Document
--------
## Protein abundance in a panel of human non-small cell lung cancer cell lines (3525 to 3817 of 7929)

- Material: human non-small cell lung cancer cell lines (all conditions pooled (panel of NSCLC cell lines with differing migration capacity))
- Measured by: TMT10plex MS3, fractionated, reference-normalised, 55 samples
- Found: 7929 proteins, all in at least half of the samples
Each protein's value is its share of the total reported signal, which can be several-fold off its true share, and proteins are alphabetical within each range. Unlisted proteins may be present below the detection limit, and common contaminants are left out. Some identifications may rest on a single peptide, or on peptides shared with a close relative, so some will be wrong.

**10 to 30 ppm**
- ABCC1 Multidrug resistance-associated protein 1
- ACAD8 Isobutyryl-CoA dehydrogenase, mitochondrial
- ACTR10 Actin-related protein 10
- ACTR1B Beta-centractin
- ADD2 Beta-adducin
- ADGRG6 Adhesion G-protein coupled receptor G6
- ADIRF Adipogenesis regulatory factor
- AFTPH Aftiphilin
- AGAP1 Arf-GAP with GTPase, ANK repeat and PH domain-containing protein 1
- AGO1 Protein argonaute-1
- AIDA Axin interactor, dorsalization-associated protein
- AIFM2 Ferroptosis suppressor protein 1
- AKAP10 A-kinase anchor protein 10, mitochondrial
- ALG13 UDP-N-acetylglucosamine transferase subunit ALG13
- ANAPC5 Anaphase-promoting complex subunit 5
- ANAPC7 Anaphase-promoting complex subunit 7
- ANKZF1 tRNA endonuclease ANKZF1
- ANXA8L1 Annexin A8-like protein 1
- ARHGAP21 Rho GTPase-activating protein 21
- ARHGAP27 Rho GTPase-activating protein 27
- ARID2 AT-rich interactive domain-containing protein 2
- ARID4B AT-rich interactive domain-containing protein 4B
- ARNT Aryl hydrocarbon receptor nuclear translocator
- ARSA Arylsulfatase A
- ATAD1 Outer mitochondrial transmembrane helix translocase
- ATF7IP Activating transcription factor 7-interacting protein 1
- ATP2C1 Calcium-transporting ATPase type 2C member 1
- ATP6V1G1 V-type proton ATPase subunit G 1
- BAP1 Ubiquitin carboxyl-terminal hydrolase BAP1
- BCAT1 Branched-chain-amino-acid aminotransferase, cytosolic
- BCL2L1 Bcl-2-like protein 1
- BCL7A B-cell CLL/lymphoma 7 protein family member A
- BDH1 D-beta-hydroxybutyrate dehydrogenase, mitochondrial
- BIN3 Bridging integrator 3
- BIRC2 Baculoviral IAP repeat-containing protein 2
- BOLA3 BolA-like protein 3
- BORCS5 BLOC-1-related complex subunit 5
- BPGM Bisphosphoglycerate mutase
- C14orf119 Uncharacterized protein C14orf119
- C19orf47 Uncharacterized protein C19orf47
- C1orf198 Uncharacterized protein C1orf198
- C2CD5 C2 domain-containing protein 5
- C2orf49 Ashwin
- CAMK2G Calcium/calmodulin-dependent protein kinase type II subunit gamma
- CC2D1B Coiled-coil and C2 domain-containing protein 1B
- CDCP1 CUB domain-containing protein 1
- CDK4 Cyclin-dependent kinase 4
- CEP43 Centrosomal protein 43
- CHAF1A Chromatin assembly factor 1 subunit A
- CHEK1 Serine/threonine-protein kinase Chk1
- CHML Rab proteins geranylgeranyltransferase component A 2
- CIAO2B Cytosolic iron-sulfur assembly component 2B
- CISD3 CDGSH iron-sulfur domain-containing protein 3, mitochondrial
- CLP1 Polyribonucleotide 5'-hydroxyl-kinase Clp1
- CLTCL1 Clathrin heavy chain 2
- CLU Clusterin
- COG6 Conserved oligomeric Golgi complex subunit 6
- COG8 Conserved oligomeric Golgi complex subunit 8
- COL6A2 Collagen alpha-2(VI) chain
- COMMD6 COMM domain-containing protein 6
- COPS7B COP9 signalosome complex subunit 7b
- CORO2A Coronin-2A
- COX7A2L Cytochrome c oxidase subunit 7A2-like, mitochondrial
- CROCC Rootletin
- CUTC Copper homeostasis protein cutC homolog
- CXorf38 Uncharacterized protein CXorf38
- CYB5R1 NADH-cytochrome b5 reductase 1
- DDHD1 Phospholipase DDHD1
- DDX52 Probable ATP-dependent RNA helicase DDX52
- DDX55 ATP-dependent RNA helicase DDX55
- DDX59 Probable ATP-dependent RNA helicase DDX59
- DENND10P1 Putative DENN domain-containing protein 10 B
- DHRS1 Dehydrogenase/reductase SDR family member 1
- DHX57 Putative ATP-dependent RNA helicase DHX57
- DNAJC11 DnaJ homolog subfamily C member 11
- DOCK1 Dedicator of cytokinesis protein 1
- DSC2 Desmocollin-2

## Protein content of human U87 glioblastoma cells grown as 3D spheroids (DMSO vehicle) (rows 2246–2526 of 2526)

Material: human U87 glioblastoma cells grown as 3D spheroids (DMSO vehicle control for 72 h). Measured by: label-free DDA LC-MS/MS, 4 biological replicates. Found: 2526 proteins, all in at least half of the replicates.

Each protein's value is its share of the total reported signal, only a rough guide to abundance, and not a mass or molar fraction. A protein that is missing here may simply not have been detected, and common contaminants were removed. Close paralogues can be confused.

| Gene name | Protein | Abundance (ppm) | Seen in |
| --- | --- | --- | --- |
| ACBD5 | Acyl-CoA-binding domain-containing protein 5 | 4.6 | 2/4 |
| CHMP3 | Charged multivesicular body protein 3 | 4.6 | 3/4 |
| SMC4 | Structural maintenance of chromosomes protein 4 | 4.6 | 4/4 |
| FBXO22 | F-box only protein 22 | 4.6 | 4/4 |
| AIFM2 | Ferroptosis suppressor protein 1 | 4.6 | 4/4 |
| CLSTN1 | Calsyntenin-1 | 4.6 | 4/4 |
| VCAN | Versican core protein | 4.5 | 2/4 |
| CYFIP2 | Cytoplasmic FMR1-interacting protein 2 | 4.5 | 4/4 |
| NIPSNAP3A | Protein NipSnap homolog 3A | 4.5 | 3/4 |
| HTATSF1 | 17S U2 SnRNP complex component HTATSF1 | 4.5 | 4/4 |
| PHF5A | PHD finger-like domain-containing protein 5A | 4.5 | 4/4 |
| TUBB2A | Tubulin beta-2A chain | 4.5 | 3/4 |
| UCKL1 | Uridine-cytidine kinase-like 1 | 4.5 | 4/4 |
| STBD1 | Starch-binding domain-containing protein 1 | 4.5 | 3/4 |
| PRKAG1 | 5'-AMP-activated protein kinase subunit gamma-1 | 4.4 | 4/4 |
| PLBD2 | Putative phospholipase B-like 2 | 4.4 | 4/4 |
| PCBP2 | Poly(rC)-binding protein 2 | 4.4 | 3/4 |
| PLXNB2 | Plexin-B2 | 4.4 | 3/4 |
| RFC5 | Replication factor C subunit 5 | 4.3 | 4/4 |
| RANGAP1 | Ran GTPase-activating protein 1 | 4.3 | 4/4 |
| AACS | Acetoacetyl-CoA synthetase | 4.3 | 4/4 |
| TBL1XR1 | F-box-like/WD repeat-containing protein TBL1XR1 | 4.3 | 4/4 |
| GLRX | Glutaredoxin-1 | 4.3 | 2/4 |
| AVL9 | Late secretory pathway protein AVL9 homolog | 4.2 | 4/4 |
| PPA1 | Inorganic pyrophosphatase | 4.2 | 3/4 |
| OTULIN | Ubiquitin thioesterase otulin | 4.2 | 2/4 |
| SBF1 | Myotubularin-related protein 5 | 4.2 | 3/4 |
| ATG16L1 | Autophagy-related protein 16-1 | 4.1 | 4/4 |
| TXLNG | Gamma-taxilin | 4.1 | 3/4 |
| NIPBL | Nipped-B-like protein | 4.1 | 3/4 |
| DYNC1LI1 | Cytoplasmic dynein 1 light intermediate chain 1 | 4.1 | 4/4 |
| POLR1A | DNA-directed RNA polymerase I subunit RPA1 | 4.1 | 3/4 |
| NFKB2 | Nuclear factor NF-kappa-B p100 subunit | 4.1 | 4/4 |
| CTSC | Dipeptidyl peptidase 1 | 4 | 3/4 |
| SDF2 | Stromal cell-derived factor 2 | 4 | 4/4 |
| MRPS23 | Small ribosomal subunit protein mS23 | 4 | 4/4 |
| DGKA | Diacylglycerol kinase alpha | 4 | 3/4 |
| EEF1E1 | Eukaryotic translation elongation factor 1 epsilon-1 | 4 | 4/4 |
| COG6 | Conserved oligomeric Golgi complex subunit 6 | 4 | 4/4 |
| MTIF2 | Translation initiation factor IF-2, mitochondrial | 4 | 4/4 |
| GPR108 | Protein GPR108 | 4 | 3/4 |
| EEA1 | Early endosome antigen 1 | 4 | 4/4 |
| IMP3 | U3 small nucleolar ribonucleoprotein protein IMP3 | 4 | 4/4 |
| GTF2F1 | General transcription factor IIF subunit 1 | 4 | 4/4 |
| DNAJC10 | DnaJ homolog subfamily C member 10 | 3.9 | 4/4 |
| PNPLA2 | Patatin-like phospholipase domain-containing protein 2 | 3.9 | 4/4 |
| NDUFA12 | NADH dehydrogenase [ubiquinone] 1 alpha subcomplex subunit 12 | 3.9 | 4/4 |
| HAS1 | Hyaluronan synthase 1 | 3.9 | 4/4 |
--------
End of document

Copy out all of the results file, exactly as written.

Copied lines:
## Protein abundance in a panel of human non-small cell lung cancer cell lines (3525 to 3817 of 7929)

- Material: human non-small cell lung cancer cell lines (all conditions pooled (panel of NSCLC cell lines with differing migration capacity))
- Measured by: TMT10plex MS3, fractionated, reference-normalised, 55 samples
- Found: 7929 proteins, all in at least half of the samples
Each protein's value is its share of the total reported signal, which can be several-fold off its true share, and proteins are alphabetical within each range. Unlisted proteins may be present below the detection limit, and common contaminants are left out. Some identifications may rest on a single peptide, or on peptides shared with a close relative, so some will be wrong.

**10 to 30 ppm**
- ABCC1 Multidrug resistance-associated protein 1
- ACAD8 Isobutyryl-CoA dehydrogenase, mitochondrial
- ACTR10 Actin-related protein 10
- ACTR1B Beta-centractin
- ADD2 Beta-adducin
- ADGRG6 Adhesion G-protein coupled receptor G6
- ADIRF Adipogenesis regulatory factor
- AFTPH Aftiphilin
- AGAP1 Arf-GAP with GTPase, ANK repeat and PH domain-containing protein 1
- AGO1 Protein argonaute-1
- AIDA Axin interactor, dorsalization-associated protein
- AIFM2 Ferroptosis suppressor protein 1
- AKAP10 A-kinase anchor protein 10, mitochondrial
- ALG13 UDP-N-acetylglucosamine transferase subunit ALG13
- ANAPC5 Anaphase-promoting complex subunit 5
- ANAPC7 Anaphase-promoting complex subunit 7
- ANKZF1 tRNA endonuclease ANKZF1
- ANXA8L1 Annexin A8-like protein 1
- ARHGAP21 Rho GTPase-activating protein 21
- ARHGAP27 Rho GTPase-activating protein 27
- ARID2 AT-rich interactive domain-containing protein 2
- ARID4B AT-rich interactive domain-containing protein 4B
- ARNT Aryl hydrocarbon receptor nuclear translocator
- ARSA Arylsulfatase A
- ATAD1 Outer mitochondrial transmembrane helix translocase
- ATF7IP Activating transcription factor 7-interacting protein 1
- ATP2C1 Calcium-transporting ATPase type 2C member 1
- ATP6V1G1 V-type proton ATPase subunit G 1
- BAP1 Ubiquitin carboxyl-terminal hydrolase BAP1
- BCAT1 Branched-chain-amino-acid aminotransferase, cytosolic
- BCL2L1 Bcl-2-like protein 1
- BCL7A B-cell CLL/lymphoma 7 protein family member A
- BDH1 D-beta-hydroxybutyrate dehydrogenase, mitochondrial
- BIN3 Bridging integrator 3
- BIRC2 Baculoviral IAP repeat-containing protein 2
- BOLA3 BolA-like protein 3
- BORCS5 BLOC-1-related complex subunit 5
- BPGM Bisphosphoglycerate mutase
- C14orf119 Uncharacterized protein C14orf119
- C19orf47 Uncharacterized protein C19orf47
- C1orf198 Uncharacterized protein C1orf198
- C2CD5 C2 domain-containing protein 5
- C2orf49 Ashwin
- CAMK2G Calcium/calmodulin-dependent protein kinase type II subunit gamma
- CC2D1B Coiled-coil and C2 domain-containing protein 1B
- CDCP1 CUB domain-containing protein 1
- CDK4 Cyclin-dependent kinase 4
- CEP43 Centrosomal protein 43
- CHAF1A Chromatin assembly factor 1 subunit A
- CHEK1 Serine/threonine-protein kinase Chk1
- CHML Rab proteins geranylgeranyltransferase component A 2
- CIAO2B Cytosolic iron-sulfur assembly component 2B
- CISD3 CDGSH iron-sulfur domain-containing protein 3, mitochondrial
- CLP1 Polyribonucleotide 5'-hydroxyl-kinase Clp1
- CLTCL1 Clathrin heavy chain 2
- CLU Clusterin
- COG6 Conserved oligomeric Golgi complex subunit 6
- COG8 Conserved oligomeric Golgi complex subunit 8
- COL6A2 Collagen alpha-2(VI) chain
- COMMD6 COMM domain-containing protein 6
- COPS7B COP9 signalosome complex subunit 7b
- CORO2A Coronin-2A
- COX7A2L Cytochrome c oxidase subunit 7A2-like, mitochondrial
- CROCC Rootletin
- CUTC Copper homeostasis protein cutC homolog
- CXorf38 Uncharacterized protein CXorf38
- CYB5R1 NADH-cytochrome b5 reductase 1
- DDHD1 Phospholipase DDHD1
- DDX52 Probable ATP-dependent RNA helicase DDX52
- DDX55 ATP-dependent RNA helicase DDX55
- DDX59 Probable ATP-dependent RNA helicase DDX59
- DENND10P1 Putative DENN domain-containing protein 10 B
- DHRS1 Dehydrogenase/reductase SDR family member 1
- DHX57 Putative ATP-dependent RNA helicase DHX57
- DNAJC11 DnaJ homolog subfamily C member 11
- DOCK1 Dedicator of cytokinesis protein 1
- DSC2 Desmocollin-2

## Protein content of human U87 glioblastoma cells grown as 3D spheroids (DMSO vehicle) (rows 2246–2526 of 2526)

Material: human U87 glioblastoma cells grown as 3D spheroids (DMSO vehicle control for 72 h). Measured by: label-free DDA LC-MS/MS, 4 biological replicates. Found: 2526 proteins, all in at least half of the replicates.

Each protein's value is its share of the total reported signal, only a rough guide to abundance, and not a mass or molar fraction. A protein that is missing here may simply not have been detected, and common contaminants were removed. Close paralogues can be confused.

| Gene name | Protein | Abundance (ppm) | Seen in |
| --- | --- | --- | --- |
| ACBD5 | Acyl-CoA-binding domain-containing protein 5 | 4.6 | 2/4 |
| CHMP3 | Charged multivesicular body protein 3 | 4.6 | 3/4 |
| SMC4 | Structural maintenance of chromosomes protein 4 | 4.6 | 4/4 |
| FBXO22 | F-box only protein 22 | 4.6 | 4/4 |
| AIFM2 | Ferroptosis suppressor protein 1 | 4.6 | 4/4 |
| CLSTN1 | Calsyntenin-1 | 4.6 | 4/4 |
| VCAN | Versican core protein | 4.5 | 2/4 |
| CYFIP2 | Cytoplasmic FMR1-interacting protein 2 | 4.5 | 4/4 |
| NIPSNAP3A | Protein NipSnap homolog 3A | 4.5 | 3/4 |
| HTATSF1 | 17S U2 SnRNP complex component HTATSF1 | 4.5 | 4/4 |
| PHF5A | PHD finger-like domain-containing protein 5A | 4.5 | 4/4 |
| TUBB2A | Tubulin beta-2A chain | 4.5 | 3/4 |
| UCKL1 | Uridine-cytidine kinase-like 1 | 4.5 | 4/4 |
| STBD1 | Starch-binding domain-containing protein 1 | 4.5 | 3/4 |
| PRKAG1 | 5'-AMP-activated protein kinase subunit gamma-1 | 4.4 | 4/4 |
| PLBD2 | Putative phospholipase B-like 2 | 4.4 | 4/4 |
| PCBP2 | Poly(rC)-binding protein 2 | 4.4 | 3/4 |
| PLXNB2 | Plexin-B2 | 4.4 | 3/4 |
| RFC5 | Replication factor C subunit 5 | 4.3 | 4/4 |
| RANGAP1 | Ran GTPase-activating protein 1 | 4.3 | 4/4 |
| AACS | Acetoacetyl-CoA synthetase | 4.3 | 4/4 |
| TBL1XR1 | F-box-like/WD repeat-containing protein TBL1XR1 | 4.3 | 4/4 |
| GLRX | Glutaredoxin-1 | 4.3 | 2/4 |
| AVL9 | Late secretory pathway protein AVL9 homolog | 4.2 | 4/4 |
| PPA1 | Inorganic pyrophosphatase | 4.2 | 3/4 |
| OTULIN | Ubiquitin thioesterase otulin | 4.2 | 2/4 |
| SBF1 | Myotubularin-related protein 5 | 4.2 | 3/4 |
| ATG16L1 | Autophagy-related protein 16-1 | 4.1 | 4/4 |
| TXLNG | Gamma-taxilin | 4.1 | 3/4 |
| NIPBL | Nipped-B-like protein | 4.1 | 3/4 |
| DYNC1LI1 | Cytoplasmic dynein 1 light intermediate chain 1 | 4.1 | 4/4 |
| POLR1A | DNA-directed RNA polymerase I subunit RPA1 | 4.1 | 3/4 |
| NFKB2 | Nuclear factor NF-kappa-B p100 subunit | 4.1 | 4/4 |
| CTSC | Dipeptidyl peptidase 1 | 4 | 3/4 |
| SDF2 | Stromal cell-derived factor 2 | 4 | 4/4 |
| MRPS23 | Small ribosomal subunit protein mS23 | 4 | 4/4 |
| DGKA | Diacylglycerol kinase alpha | 4 | 3/4 |
| EEF1E1 | Eukaryotic translation elongation factor 1 epsilon-1 | 4 | 4/4 |
| COG6 | Conserved oligomeric Golgi complex subunit 6 | 4 | 4/4 |
| MTIF2 | Translation initiation factor IF-2, mitochondrial | 4 | 4/4 |
| GPR108 | Protein GPR108 | 4 | 3/4 |
| EEA1 | Early endosome antigen 1 | 4 | 4/4 |
| IMP3 | U3 small nucleolar ribonucleoprotein protein IMP3 | 4 | 4/4 |
| GTF2F1 | General transcription factor IIF subunit 1 | 4 | 4/4 |
| DNAJC10 | DnaJ homolog subfamily C member 10 | 3.9 | 4/4 |
| PNPLA2 | Patatin-like phospholipase domain-containing protein 2 | 3.9 | 4/4 |
| NDUFA12 | NADH dehydrogenase [ubiquinone] 1 alpha subcomplex subunit 12 | 3.9 | 4/4 |
| HAS1 | Hyaluronan synthase 1 | 3.9 | 4/4 |